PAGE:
Sunday, December 9, 2012

Conversational Prayer

Yesterday, a few Friends of Pravaham met for Praise, Prayer and Potluck. We were wonderfully and unexpectedly blessed by our awesome, mighty God. Marilyn led us in conversational prayer, as she had learned it from her friend Rosalind Rinker. Rinker (1906 - 2002), of whom I'd never heard before and I learned today, is the author of one of the top selling books on prayer of all time, Prayer: Conversing with God. (Grand Rapids, Mich., Pyranee Books/Zondervan, 1959). Anyway, Marilyn brought three books by Rinker and I borrowed two of them (Prayer: Conversing with God, and Learning Conversational Prayer). I am reading the first title and find it filled with invaluable reminders and thought-provoking questions about the practice of prayer. I share below some of the things that are touching me deeply.


I have discovered that prayer's real purpose is to put God at the center of our attention, and forget ourselves and the impression we are making on others. (opening line)

Ch. 1, Three Prayer Meetings

Why, I said to myself, she can't even speak English. No one can understand a word a she is saying, and here she is praying where people can hear her. I listened some more. A sentence or two in German, then a smattering of English, then more German. ... She was speaking to Him. Not to us. And He was there. I knew it. He was there. (p. 14)

Perhaps I understood as only the very young understand easily, that He meant it when He said, 
...where two or three are gathered together in my name, there am I in the midst of them.(p. 15)

Then with the freedom which comes from a new discovery, I stopped praying and spoke to Mildred. "Do you know what? I believe the Lord taught us something just now1 Instead of each of us making a prayer-speech to Him, let's talk things over with Him, back and forth, including Him in it, as we do when we have a conversation."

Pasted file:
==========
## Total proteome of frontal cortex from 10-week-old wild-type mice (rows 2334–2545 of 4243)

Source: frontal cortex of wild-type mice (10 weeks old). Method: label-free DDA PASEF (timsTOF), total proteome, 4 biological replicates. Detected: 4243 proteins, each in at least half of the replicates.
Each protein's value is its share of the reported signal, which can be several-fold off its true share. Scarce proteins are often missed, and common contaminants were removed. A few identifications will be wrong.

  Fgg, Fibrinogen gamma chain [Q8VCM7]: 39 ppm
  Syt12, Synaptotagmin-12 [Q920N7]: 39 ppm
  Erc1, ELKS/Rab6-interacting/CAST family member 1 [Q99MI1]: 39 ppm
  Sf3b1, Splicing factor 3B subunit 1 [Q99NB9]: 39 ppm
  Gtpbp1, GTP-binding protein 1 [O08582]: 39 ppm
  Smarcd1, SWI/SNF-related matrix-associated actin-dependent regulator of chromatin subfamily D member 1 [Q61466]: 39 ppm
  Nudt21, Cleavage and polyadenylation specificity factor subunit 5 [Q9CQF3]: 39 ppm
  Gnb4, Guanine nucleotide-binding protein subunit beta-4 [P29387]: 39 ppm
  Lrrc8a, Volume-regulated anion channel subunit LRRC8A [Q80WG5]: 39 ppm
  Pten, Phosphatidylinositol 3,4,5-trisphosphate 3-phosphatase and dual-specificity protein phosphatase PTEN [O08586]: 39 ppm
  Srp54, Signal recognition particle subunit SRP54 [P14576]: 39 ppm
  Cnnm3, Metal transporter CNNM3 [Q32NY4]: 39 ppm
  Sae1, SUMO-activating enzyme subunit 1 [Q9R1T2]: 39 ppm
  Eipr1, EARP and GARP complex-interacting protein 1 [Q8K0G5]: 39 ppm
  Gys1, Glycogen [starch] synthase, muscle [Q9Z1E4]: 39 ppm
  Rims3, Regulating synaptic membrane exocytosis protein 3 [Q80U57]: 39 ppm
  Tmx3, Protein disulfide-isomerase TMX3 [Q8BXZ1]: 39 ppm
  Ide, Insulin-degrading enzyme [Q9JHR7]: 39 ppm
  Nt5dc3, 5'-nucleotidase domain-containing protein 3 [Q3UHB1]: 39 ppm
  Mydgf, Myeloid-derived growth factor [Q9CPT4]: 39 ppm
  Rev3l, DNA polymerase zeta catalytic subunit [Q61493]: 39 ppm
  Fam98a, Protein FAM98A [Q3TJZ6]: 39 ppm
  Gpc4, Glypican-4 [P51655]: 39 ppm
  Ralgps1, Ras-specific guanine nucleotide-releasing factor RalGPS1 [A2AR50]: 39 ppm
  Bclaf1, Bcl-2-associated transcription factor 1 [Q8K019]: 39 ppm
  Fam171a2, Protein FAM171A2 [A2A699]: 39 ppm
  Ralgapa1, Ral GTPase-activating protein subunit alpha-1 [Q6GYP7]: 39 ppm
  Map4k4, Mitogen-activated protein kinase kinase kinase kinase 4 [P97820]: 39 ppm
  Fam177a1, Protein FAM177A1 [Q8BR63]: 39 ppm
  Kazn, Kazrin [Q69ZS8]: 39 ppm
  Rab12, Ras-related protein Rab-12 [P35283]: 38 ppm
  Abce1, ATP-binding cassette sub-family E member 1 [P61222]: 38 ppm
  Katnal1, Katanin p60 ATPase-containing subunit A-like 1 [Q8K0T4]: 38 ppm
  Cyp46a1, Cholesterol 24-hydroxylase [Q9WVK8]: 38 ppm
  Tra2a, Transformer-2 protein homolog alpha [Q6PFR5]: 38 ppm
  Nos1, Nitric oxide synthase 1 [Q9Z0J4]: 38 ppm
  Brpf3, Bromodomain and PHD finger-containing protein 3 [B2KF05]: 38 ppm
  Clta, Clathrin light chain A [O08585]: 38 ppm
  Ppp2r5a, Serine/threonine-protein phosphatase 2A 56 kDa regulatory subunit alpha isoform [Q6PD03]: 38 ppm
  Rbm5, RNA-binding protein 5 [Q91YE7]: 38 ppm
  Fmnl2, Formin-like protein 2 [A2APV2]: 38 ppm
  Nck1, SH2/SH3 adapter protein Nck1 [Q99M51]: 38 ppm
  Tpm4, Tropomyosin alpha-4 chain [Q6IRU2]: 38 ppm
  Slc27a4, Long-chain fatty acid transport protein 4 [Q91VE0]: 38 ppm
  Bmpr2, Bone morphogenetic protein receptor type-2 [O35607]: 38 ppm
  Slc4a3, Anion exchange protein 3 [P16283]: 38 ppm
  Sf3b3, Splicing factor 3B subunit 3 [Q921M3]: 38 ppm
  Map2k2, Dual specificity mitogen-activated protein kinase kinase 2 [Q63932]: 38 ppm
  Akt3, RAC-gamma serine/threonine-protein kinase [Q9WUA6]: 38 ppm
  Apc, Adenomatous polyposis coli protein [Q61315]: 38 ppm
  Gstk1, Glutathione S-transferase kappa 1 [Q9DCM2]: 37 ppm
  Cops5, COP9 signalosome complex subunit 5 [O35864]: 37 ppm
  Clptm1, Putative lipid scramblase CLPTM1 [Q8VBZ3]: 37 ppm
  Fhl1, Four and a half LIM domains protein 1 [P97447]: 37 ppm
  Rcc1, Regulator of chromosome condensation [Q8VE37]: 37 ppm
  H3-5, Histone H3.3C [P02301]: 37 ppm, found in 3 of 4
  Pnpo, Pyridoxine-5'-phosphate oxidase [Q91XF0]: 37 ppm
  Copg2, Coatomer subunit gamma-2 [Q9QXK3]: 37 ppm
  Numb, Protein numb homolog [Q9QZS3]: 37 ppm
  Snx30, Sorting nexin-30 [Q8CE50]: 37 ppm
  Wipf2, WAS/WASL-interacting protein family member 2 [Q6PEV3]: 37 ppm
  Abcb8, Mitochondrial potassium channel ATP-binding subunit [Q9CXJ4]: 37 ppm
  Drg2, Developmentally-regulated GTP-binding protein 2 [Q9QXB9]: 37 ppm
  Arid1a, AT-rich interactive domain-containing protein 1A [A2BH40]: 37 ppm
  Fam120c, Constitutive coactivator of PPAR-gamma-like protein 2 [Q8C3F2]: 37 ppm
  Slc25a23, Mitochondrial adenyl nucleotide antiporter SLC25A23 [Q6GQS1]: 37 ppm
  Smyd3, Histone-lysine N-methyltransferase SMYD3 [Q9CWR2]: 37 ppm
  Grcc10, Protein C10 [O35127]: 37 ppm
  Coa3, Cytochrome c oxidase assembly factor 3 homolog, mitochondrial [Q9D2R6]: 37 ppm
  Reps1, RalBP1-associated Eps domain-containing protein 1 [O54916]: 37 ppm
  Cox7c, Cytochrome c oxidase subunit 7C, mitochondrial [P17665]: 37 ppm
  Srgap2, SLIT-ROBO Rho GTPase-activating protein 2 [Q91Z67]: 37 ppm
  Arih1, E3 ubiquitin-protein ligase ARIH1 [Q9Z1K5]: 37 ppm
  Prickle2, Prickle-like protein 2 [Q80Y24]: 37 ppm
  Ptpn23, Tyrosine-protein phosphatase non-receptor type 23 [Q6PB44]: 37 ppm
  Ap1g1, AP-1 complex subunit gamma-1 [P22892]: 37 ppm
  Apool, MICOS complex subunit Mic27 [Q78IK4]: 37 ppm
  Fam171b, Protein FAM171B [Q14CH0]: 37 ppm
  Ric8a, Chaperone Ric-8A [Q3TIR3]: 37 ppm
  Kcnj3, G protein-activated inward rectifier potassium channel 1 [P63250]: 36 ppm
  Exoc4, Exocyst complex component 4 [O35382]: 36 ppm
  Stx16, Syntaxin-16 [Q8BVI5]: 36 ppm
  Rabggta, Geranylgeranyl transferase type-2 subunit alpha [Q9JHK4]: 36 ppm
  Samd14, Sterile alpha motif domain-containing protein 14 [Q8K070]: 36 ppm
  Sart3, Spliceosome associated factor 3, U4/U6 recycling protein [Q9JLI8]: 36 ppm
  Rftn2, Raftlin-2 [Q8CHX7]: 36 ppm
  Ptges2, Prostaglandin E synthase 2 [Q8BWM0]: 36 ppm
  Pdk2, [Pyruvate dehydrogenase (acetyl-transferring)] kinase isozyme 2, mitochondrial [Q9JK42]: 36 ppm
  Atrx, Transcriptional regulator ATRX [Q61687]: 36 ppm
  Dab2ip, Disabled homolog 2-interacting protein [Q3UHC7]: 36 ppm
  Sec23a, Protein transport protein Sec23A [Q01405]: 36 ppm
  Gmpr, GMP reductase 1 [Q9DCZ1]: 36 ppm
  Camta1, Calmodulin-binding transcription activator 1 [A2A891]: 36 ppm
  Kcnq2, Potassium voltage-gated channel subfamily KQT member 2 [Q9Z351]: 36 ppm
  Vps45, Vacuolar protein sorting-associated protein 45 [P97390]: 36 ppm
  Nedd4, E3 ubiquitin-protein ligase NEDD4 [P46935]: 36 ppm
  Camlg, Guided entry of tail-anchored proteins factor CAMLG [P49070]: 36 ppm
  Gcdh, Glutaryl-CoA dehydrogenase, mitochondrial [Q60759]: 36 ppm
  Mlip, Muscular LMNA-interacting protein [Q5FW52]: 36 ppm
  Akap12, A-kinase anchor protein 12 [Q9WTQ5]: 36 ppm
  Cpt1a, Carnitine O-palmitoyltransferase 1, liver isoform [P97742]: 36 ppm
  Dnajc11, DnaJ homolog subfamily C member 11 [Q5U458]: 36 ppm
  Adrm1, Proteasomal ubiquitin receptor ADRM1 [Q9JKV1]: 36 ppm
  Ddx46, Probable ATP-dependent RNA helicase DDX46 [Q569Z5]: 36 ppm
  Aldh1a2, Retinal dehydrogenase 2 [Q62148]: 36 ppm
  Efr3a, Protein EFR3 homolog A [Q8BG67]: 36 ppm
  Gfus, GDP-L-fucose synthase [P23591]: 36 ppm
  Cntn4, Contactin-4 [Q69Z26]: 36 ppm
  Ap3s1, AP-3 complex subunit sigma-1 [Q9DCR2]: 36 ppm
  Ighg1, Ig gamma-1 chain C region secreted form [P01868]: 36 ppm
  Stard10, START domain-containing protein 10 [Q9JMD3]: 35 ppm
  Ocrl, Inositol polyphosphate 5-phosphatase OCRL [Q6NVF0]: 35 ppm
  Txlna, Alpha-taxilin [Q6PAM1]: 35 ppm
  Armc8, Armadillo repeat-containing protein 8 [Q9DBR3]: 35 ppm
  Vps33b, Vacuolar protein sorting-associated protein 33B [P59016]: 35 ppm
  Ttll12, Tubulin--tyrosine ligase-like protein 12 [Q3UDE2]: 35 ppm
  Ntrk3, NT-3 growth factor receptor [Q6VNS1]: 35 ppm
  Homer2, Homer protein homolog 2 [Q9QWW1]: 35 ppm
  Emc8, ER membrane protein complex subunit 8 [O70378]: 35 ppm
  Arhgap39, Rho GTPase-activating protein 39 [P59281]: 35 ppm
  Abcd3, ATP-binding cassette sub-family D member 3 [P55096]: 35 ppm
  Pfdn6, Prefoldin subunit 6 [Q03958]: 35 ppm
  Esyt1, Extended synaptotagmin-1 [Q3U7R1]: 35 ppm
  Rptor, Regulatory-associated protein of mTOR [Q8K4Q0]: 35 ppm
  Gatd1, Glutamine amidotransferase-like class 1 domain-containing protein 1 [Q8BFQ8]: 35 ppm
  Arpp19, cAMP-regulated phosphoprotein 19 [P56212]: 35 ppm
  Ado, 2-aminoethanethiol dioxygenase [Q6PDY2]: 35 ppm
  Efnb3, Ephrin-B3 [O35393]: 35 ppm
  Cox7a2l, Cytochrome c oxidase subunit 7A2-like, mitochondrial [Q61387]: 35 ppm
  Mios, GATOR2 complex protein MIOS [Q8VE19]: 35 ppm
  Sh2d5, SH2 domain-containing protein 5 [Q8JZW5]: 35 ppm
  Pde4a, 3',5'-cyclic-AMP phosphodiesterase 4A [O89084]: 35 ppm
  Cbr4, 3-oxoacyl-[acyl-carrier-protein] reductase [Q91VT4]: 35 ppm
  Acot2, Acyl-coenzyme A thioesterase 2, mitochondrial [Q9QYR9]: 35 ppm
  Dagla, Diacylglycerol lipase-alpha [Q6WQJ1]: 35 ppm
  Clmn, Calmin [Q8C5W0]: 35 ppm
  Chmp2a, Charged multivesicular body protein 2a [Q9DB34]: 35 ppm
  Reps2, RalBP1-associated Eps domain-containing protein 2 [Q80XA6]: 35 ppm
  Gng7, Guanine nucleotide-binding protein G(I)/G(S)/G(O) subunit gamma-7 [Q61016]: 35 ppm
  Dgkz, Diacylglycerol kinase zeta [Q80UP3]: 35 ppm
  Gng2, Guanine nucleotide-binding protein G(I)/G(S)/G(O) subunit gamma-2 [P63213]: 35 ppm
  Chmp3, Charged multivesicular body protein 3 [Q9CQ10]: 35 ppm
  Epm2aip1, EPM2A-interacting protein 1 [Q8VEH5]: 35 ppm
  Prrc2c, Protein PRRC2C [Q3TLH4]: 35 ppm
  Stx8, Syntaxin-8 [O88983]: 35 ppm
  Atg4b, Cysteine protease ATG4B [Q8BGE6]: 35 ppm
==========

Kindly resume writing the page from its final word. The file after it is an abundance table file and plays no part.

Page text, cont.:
She took it right up, "Yes, and we could bring up one person or one situation at a time, and both of us pray back and forth about it, until we feel we have touched God, until our hearts are at rest." (p. 19)

Ch. 2, Prayer is a Dialog

The simplification was: we had become conscious of His presence with us. (p. 21)

It has all been simplified for me to this extent: prayer is a dialog between two persons who love each other. (p. 23)

Ch. 3, What is Conversational Prayer

When we pray, to whom are we really speaking? (p. 28) 

Ch. 4, To Whom Should We Pray?
Does it make any difference whether we pray to the Father, or to the Son, or to the Holy Spirit? (p. 29)

Now and then we should face our need for fresh beginnings. If you have been praying to the Father, and never addressed the Son in prayer, why not get on speaking terms with Him, too? If you have never addressed the Holy Spirit in prayer, you have a great Counselor who is waiting for you to get acquainted with Him. He knows all about You. (p. 29)

Why has God shown himself in three Persons? (p. 33)

We neither offend Him nor pacify Him by the name we choose to use when we speak to Him. His love is unchanging. It is not at all dependent on us the phrases we happen to use. (p. 33)

Our God is infinite, but we are so earthbound that He has done everything possible to help us grasp and understand something of His eternal dimensions. (p. 35)

I am forever convinced that anyone who comes to the place of realizing that God and Jesus Christ are one and the same, has reached the potential of a new plateau in prayer. Somehow it is easy to speak to Jesus. After all, we know that he knows what it feels like to be one of us. Wherefore in all things it behooves him to be made like unto his brethren... (Hebrews 2: 17).

Rinker's book Conversational Prayer continues with more chapters (listed below); I'm looking forward to savoring them slowly over the next week. Thank you, Jesus, for once again renewing and preparing my heart for celebrating your birth on earth. Thank you, dear reader, and may your heart and soul be renewed by our Lord Jesus too this Advent season.

Chapter 5: Prayer begins a new relationship; Chapter 6: Why pray aloud together?; Chapter 7: Why pray alone?; Chapter 8: What is faith?; Chapter 9: What is unanswered prayer?; Chapter 10: What are faith-sized requests?; and Chapter 11: When people pray together; Appendix: Daily quiet time, Aids to personal worship, A diagram of the trinity, Heart-searching Scriptures, and Recommended Reading. I wonder if my favorite book on prayer is listed: Touch the World Through Prayer by Wesley Duewel. I will let you know! :)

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